WASHINGTON (Reuters) - The number of working Americans earning so little they lived in poverty reached 7.2 percent of the labor force in 2010, the highest level in at least two decades, the government said on Friday.
The Bureau of Labor Statistics counted 7.6 percent of women among the working poor, compared to 6.7 percent of men. In 2009, the working poor rate was 7 percent.
Education made a huge difference. Among workers who had not graduated from high school, 21.4 percent lived below the official poverty line against only 2.1 percent of those with a university degree. The highest rate was amongst the unemployed looking for work during the year at 35.1 percent.
The official poverty line in 2010 was an annual income of $10,830 for a single person and $22,050 for a family of four.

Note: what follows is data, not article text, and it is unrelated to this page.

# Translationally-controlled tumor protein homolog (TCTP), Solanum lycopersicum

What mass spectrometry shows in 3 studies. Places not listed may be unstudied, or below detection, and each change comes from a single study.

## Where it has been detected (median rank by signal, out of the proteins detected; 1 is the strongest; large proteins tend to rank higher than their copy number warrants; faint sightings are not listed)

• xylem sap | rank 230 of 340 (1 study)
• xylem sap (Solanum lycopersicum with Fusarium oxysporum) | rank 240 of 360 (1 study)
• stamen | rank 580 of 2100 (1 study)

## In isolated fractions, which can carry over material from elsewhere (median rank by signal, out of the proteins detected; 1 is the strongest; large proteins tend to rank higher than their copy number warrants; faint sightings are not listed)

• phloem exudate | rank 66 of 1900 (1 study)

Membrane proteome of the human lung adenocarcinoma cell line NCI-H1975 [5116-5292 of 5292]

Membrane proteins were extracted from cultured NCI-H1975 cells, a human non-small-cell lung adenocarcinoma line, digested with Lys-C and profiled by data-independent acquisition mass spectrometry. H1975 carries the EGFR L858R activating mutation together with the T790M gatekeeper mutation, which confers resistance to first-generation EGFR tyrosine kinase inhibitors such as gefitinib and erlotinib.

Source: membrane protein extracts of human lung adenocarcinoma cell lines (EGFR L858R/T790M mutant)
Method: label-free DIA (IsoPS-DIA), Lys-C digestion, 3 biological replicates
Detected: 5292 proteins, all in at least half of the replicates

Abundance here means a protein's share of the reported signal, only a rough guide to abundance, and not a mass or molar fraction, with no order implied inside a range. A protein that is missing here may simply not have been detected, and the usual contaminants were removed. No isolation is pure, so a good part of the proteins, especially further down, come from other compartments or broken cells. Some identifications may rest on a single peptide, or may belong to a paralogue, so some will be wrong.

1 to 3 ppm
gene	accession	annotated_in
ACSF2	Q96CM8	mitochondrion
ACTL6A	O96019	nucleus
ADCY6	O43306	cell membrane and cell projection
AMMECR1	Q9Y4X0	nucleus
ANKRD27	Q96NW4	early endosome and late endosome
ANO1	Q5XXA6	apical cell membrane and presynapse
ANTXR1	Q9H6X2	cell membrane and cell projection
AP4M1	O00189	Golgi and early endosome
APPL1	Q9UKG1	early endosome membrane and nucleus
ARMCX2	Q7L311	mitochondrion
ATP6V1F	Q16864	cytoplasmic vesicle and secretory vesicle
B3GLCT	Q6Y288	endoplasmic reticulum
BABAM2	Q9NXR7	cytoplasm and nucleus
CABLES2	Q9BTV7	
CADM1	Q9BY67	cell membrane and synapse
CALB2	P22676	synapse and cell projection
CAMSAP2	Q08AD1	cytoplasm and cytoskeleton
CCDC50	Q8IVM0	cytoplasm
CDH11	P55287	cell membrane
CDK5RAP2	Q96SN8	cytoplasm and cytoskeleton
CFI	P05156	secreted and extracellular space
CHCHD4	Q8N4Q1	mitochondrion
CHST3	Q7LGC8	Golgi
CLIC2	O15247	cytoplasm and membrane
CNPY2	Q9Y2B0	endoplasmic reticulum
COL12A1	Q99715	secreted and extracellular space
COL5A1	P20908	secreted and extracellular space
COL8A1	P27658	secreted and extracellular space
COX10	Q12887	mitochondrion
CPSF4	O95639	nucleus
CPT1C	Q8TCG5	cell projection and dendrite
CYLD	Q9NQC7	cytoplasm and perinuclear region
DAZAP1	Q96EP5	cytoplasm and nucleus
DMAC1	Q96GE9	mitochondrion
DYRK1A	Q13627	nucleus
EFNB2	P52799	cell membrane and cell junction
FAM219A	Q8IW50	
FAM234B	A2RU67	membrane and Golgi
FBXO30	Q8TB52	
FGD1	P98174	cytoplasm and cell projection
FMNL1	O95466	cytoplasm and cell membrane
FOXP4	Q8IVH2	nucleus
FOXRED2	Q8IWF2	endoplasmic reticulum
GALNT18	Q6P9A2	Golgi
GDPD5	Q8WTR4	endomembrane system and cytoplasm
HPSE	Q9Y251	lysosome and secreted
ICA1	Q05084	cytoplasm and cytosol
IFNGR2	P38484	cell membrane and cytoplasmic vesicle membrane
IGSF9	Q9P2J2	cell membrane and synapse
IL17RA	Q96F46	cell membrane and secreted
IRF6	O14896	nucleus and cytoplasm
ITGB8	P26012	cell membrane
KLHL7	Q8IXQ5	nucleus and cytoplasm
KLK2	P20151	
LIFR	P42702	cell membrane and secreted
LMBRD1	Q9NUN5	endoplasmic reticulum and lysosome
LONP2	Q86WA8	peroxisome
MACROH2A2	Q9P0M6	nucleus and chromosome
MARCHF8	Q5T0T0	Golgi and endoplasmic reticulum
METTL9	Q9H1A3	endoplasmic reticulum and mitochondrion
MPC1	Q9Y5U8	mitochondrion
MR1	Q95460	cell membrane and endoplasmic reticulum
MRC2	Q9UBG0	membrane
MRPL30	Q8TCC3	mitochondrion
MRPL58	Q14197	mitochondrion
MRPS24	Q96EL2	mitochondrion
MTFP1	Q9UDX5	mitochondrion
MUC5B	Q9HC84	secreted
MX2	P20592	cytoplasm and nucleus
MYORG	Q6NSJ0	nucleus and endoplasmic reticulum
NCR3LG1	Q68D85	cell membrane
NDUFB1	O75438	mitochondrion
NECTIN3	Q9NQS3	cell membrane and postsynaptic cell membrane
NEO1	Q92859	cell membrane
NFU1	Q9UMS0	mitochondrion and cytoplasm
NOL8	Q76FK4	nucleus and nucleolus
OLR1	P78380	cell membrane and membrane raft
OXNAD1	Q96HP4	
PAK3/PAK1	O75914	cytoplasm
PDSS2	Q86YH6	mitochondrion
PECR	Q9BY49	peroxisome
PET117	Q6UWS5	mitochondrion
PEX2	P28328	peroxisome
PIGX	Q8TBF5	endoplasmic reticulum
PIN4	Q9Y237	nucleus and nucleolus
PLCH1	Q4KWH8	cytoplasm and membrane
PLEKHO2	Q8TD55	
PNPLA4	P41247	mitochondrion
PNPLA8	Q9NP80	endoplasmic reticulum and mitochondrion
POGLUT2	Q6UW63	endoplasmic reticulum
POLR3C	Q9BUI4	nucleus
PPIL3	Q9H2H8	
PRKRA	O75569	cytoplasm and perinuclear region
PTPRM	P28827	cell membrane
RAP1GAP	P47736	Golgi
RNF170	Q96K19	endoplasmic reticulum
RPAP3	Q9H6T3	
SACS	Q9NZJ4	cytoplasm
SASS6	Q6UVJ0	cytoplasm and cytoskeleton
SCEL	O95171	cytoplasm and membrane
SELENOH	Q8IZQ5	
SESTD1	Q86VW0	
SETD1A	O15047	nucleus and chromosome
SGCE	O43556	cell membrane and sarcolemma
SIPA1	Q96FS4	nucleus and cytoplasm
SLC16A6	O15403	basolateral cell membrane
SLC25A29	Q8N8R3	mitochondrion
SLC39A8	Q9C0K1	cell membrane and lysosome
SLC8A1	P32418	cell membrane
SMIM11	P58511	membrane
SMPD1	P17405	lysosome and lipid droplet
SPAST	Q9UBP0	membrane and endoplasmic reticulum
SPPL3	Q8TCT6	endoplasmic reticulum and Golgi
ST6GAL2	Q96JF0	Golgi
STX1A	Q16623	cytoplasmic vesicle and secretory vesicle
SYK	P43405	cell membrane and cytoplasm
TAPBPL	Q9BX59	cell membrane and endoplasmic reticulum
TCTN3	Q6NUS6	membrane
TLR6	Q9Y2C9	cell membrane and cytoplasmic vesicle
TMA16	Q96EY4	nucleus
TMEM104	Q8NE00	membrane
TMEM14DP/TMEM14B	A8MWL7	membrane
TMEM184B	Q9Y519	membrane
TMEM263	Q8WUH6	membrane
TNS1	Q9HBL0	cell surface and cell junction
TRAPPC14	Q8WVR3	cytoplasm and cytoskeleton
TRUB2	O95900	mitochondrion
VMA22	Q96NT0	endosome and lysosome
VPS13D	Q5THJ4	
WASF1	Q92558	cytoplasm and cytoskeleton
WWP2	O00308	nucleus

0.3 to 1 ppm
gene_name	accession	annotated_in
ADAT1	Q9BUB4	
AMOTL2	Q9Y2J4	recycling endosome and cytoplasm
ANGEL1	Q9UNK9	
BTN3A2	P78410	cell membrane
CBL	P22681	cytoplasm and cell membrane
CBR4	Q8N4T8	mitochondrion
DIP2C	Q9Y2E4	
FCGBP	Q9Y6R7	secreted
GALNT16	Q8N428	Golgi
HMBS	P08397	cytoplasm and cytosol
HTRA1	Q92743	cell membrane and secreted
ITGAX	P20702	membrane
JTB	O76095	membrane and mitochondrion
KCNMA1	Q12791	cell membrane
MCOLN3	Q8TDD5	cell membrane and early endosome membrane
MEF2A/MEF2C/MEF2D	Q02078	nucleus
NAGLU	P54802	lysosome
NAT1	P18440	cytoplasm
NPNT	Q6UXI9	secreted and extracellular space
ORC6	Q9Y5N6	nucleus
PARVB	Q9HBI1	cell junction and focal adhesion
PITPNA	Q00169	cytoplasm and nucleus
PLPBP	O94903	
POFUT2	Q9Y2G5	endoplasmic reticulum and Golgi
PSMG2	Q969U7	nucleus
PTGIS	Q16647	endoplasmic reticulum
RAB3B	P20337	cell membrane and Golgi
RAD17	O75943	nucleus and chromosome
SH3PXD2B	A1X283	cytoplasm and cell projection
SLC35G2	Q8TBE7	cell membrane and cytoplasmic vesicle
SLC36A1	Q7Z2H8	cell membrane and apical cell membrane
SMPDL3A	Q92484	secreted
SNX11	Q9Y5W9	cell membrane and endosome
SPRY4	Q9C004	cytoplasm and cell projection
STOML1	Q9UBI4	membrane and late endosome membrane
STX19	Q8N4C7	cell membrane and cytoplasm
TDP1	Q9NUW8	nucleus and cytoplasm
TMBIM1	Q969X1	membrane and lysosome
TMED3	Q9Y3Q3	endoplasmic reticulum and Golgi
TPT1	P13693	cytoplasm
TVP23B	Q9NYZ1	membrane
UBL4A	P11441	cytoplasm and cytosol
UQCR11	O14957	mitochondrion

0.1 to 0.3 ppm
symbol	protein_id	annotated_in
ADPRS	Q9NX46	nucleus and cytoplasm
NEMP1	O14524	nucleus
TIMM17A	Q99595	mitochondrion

Overall, the United States had 46.2 million people living in poverty that year, or 15.1 percent of the population o f all ages. The working poor totaled 10.5 million.
The Bureau of Labor Statistics conducted a special survey in 2011 which it is used to calculate the figures, based on those who were in the labor force for at least 27 weeks either working or looking for work.
The rate for working poor was 5.5 percent in 1987, the furthest back that the BLS included in its report, and in 1999 it fell below 5 percent.
Reporting by Stella Dawson, Editing by Jackie Frank